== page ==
Dine-and-dashers detained in Tofino

Two men were arrested after a botched dine and dash attempt at Tofino’s Schooner Restaurant around 9 p.m. on April 26.

Restaurant staff stopped one of the men before he was able to leave the building and police quickly located the other man hiding in the backseat of a nearby vehicle, according to Sgt. Blaine Mumford of the Tofino RCMP.

Both men were from out of town and had attempted to run out on a roughly $100 dinner bill. They wound up spending the night in jail and were released the following morning with future court dates.

Mumford said an investigation is ongoing but police do not believe the two men simply forgot to pay.

“We’re still investigating to determine if there’s enough information to lay a charge but it very clearly, at this point, seems to be intentional; they ate their meals and then attempted to leave without paying,” Mumford said.

 

Multi-vehicle collision on Pac Rim Hwy

The Pacific Rim Highway hosted a multi-vehicle collision last week.

Police responded to the five-vehicle pile-up near Radar Hill around 6 p.m. on April 30, according to Sgt. Mumford who said no significant injuries were reported.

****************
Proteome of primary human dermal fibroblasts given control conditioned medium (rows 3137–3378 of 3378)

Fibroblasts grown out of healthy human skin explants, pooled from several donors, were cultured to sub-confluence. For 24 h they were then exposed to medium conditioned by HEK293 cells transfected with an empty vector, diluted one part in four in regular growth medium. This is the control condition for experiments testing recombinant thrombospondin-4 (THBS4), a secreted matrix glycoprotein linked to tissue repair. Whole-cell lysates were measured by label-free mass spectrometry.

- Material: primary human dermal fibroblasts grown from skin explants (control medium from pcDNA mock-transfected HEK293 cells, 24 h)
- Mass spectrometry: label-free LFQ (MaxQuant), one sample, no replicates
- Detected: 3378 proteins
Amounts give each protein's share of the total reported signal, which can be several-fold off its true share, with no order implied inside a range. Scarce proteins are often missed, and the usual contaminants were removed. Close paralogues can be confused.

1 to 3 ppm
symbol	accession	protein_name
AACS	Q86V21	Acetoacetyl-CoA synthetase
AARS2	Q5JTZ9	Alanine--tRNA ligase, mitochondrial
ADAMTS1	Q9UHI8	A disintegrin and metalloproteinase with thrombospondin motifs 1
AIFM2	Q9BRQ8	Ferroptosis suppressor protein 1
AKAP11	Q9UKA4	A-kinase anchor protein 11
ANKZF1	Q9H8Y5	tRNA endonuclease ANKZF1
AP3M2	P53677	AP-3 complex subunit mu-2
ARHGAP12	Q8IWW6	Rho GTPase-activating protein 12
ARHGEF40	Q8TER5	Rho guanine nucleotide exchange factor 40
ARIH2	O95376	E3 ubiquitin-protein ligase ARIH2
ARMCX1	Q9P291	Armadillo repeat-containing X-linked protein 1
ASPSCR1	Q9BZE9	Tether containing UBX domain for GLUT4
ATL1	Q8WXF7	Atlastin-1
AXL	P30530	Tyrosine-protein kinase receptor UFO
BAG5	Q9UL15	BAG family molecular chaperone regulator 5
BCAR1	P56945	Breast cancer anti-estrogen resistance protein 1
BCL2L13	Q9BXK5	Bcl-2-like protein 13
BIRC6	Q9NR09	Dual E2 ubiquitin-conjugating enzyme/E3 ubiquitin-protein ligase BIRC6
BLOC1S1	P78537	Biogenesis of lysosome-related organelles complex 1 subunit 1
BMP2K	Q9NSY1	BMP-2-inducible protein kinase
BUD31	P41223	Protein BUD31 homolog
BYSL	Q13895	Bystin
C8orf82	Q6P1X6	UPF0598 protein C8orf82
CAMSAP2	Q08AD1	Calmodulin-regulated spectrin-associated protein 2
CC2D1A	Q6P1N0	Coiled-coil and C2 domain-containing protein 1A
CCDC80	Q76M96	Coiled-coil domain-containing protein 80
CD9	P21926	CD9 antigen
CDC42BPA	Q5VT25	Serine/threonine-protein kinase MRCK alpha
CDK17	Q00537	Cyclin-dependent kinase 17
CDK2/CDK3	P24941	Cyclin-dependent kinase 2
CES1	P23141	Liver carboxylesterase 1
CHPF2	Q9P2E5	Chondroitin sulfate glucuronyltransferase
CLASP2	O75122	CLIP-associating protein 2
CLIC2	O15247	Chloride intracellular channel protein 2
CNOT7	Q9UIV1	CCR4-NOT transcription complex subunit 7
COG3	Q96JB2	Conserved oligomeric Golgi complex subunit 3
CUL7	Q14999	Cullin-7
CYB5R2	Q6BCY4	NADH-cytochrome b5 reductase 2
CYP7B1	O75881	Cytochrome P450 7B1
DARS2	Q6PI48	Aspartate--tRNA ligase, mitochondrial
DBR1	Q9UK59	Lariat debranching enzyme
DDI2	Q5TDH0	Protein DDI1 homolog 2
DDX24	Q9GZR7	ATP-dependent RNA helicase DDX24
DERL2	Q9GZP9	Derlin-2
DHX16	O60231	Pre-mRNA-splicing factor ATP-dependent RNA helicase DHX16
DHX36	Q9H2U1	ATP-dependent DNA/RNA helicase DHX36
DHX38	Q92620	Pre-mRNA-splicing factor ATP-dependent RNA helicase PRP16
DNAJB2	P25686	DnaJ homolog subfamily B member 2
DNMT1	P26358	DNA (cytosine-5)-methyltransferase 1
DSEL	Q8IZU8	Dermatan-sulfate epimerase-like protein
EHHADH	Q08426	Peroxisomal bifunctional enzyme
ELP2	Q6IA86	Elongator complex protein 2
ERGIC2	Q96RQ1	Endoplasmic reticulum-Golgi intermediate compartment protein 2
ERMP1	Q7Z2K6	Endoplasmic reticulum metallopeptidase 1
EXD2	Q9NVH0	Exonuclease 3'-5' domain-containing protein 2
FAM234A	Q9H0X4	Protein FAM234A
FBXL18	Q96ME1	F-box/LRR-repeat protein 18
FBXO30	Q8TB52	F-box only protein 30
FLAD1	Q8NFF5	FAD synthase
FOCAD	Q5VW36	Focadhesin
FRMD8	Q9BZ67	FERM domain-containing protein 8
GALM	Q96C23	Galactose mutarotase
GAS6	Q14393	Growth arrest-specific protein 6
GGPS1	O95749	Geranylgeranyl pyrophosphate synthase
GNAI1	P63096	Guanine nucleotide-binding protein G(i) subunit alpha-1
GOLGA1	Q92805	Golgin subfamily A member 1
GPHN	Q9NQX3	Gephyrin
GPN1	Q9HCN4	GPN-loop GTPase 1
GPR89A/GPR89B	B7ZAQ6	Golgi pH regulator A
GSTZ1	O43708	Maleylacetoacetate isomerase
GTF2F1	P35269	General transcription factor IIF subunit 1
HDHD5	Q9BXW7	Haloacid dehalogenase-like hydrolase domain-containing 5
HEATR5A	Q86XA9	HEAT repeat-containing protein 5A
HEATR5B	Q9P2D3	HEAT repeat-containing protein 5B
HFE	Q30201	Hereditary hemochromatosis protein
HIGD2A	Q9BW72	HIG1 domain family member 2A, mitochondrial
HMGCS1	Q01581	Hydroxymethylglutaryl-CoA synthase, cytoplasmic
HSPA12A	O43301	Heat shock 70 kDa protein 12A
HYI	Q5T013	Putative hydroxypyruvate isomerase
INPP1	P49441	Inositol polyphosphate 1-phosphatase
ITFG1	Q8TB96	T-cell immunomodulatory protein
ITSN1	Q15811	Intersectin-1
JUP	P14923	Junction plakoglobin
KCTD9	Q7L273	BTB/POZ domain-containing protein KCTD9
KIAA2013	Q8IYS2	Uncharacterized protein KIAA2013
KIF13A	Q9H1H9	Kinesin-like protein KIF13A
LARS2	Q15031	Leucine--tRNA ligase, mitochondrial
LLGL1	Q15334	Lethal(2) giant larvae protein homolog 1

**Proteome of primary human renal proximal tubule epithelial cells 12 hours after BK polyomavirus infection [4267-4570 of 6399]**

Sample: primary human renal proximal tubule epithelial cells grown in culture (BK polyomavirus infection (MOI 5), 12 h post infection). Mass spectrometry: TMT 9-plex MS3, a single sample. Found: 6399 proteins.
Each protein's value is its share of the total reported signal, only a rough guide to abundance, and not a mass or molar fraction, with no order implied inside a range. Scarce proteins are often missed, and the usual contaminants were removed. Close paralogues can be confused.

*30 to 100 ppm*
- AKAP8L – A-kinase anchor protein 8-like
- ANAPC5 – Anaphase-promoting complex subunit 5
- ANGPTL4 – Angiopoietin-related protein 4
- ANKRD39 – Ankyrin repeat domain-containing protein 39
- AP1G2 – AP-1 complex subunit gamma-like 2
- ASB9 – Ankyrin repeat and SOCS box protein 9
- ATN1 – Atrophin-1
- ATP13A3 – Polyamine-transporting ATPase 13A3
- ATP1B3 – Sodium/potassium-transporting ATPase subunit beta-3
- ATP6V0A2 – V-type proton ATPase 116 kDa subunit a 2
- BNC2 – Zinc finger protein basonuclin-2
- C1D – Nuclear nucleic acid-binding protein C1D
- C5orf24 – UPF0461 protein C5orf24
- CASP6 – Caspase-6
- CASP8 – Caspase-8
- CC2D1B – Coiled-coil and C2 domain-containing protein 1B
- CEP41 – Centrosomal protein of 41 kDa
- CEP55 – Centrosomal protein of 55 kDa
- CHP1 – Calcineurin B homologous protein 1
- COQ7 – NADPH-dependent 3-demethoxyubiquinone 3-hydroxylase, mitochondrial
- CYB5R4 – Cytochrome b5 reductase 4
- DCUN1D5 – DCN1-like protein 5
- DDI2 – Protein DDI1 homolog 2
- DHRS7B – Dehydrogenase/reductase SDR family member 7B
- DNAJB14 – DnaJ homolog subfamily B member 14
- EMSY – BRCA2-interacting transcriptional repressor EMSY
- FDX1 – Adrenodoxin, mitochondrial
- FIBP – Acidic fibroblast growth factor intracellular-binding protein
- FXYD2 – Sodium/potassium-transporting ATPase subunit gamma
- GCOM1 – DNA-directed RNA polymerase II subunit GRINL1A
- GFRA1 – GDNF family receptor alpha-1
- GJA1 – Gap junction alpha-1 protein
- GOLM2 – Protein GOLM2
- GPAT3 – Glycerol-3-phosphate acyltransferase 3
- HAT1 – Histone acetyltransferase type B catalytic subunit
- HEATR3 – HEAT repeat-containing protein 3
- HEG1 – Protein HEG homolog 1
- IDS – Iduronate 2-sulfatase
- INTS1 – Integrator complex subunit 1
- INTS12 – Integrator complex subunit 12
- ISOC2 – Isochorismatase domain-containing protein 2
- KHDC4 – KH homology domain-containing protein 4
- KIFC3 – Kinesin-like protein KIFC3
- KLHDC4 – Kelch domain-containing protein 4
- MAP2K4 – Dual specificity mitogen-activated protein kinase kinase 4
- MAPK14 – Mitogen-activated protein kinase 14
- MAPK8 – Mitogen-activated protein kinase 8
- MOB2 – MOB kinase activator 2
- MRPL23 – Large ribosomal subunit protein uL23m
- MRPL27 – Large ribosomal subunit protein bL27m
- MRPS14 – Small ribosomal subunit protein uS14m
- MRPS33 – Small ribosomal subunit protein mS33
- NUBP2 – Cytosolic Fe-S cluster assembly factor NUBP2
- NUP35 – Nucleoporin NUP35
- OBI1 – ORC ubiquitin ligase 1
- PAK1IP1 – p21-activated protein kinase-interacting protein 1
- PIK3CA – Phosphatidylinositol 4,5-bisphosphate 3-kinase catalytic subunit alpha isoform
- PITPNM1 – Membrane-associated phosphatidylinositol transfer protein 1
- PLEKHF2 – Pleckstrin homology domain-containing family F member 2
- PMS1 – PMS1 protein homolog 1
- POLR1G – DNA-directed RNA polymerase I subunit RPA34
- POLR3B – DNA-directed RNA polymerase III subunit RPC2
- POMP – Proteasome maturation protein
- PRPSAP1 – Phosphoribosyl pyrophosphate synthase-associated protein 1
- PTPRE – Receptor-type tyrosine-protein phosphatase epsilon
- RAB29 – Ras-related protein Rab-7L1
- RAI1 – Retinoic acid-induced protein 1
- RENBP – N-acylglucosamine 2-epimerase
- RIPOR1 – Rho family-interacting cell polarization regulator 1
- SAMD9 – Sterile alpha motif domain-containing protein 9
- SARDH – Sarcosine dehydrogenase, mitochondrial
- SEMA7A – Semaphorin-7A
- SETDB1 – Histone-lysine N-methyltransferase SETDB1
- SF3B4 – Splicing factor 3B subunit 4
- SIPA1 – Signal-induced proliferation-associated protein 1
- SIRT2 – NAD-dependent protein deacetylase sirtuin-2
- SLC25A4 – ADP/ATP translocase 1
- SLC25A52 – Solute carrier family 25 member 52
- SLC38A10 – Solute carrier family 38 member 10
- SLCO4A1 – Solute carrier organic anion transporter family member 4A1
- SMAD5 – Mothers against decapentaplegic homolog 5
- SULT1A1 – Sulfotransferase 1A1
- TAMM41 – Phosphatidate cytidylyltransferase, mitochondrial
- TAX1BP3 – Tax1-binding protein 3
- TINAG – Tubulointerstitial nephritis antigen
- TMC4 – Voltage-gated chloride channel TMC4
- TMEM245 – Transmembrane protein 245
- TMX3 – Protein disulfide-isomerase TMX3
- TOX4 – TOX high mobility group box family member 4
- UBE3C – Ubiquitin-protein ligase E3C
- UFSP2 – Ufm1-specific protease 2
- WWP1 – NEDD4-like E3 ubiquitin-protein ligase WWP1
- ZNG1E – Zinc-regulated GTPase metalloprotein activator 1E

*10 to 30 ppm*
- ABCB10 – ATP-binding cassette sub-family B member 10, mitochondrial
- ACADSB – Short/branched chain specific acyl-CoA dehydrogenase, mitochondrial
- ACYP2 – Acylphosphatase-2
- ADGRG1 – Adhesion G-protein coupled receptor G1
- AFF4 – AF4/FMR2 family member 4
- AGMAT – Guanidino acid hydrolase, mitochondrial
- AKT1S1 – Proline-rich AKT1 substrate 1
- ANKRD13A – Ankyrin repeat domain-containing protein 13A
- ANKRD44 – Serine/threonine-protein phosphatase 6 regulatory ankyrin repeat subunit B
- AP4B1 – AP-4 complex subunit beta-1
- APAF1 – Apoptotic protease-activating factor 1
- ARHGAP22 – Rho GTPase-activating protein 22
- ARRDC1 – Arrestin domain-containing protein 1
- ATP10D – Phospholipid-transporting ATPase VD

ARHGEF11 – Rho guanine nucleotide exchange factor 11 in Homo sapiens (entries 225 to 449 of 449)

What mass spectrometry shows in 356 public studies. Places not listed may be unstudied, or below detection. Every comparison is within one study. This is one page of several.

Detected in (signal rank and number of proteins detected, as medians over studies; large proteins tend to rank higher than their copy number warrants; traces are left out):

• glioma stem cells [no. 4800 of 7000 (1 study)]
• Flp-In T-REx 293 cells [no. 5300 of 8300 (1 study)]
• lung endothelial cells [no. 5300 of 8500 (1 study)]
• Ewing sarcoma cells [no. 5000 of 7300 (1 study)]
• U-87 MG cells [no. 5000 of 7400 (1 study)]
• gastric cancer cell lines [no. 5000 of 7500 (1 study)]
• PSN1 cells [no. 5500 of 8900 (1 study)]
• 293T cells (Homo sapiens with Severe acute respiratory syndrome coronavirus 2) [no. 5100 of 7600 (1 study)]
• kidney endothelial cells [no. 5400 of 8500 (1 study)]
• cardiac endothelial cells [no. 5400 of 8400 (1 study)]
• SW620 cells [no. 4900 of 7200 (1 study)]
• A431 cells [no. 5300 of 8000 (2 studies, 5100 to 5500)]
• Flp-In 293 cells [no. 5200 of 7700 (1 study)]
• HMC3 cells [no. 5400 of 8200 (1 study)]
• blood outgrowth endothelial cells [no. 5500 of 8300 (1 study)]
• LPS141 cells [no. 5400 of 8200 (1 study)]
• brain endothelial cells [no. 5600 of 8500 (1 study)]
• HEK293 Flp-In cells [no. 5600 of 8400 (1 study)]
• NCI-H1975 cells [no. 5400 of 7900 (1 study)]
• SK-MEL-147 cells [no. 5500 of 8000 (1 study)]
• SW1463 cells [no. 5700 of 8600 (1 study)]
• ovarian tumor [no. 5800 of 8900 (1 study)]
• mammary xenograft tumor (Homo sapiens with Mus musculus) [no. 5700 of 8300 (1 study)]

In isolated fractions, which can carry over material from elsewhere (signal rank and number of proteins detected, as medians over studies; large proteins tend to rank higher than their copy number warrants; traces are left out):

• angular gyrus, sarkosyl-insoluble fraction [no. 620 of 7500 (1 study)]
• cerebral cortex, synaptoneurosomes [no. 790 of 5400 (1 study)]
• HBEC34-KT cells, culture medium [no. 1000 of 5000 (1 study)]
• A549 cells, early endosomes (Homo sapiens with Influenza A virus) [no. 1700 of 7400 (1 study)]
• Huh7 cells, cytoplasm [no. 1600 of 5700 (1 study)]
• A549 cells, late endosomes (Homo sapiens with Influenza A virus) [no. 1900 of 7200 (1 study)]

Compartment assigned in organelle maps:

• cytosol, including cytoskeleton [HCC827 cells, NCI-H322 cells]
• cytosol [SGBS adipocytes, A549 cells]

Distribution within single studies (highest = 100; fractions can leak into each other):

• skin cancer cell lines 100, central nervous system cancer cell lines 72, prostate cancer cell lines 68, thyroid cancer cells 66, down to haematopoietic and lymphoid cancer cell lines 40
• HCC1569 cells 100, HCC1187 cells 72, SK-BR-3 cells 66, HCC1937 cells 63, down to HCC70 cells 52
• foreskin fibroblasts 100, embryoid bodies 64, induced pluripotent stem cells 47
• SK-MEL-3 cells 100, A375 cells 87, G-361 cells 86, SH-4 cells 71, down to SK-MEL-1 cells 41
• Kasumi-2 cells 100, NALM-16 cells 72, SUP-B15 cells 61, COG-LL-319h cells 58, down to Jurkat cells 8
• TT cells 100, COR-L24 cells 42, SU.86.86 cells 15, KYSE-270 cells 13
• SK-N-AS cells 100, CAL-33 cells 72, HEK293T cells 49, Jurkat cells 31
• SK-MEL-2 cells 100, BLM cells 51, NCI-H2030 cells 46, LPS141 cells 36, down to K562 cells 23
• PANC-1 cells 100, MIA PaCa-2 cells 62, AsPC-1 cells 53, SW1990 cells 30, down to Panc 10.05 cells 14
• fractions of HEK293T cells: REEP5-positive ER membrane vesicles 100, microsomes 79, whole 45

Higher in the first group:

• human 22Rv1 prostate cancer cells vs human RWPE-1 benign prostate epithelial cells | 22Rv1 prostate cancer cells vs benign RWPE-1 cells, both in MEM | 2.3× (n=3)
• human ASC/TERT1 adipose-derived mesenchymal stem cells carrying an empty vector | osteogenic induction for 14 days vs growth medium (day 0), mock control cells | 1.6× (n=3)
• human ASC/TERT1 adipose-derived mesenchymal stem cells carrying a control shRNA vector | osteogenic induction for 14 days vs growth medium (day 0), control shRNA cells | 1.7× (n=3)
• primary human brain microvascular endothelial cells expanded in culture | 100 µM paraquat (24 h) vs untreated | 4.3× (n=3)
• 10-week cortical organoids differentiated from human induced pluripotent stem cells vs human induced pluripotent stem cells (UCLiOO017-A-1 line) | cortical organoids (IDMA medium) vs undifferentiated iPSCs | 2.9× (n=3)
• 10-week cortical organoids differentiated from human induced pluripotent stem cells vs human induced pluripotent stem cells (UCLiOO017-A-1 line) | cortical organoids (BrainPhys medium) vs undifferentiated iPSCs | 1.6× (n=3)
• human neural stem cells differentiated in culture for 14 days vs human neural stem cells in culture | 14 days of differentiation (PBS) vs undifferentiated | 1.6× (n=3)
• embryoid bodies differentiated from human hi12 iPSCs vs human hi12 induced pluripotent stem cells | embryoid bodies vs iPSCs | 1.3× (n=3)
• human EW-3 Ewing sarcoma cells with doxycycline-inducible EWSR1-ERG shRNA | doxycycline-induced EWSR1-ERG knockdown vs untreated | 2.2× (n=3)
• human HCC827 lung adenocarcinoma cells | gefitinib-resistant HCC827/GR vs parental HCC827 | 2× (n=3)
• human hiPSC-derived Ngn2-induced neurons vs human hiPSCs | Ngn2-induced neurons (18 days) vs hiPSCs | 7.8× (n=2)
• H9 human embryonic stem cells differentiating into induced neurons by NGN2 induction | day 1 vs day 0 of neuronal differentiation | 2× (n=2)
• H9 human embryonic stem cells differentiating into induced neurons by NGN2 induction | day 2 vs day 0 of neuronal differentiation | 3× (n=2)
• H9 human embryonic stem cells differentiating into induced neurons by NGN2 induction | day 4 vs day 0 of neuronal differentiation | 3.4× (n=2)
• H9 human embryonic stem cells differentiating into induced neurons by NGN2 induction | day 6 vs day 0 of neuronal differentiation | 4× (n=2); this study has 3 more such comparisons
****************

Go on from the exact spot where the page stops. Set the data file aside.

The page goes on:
A cause for the pile-up was not known at press time but Mumford said an investigation is ongoing and alcohol is not believed to have been a factor.

“We caution people to be careful as it gets busier and the construction is ongoing in the (Pacific Rim National) Park,” he said.

 

Bicyclist safety on police radar

Tofino police are planning an educational campaign to bring drivers up to speed on sharing the road with bicyclists.

Sgt. Mumford said police have been receiving reports of drivers passing cyclists unsafely on the Pacific Rim Highway.

He suggested commuting cyclists can travel up to 35 km an hour and must use the highway as they would be a hazard to the dog walkers, stroller-pushing parents and young children using Tofino’s Multi-Use Path (MUP).

“They’re using the highway, correctly, but they’re facing issues of people passing either inappropriately or passing when it’s not safe, and then getting some people who are yelling at them to get on the (MUP) and stay off the road,” Mumford said.

 â€œThey need to be treated with the same safety considerations as a slow moving vehicle; you have to pass only when it’s safe…It’s not safe for them to cycle on the (MUP) so they do need to use the road and, as car drivers, we just need to understand that (and) have a little patience.”

 

Andrew.bailey@westerlynews.ca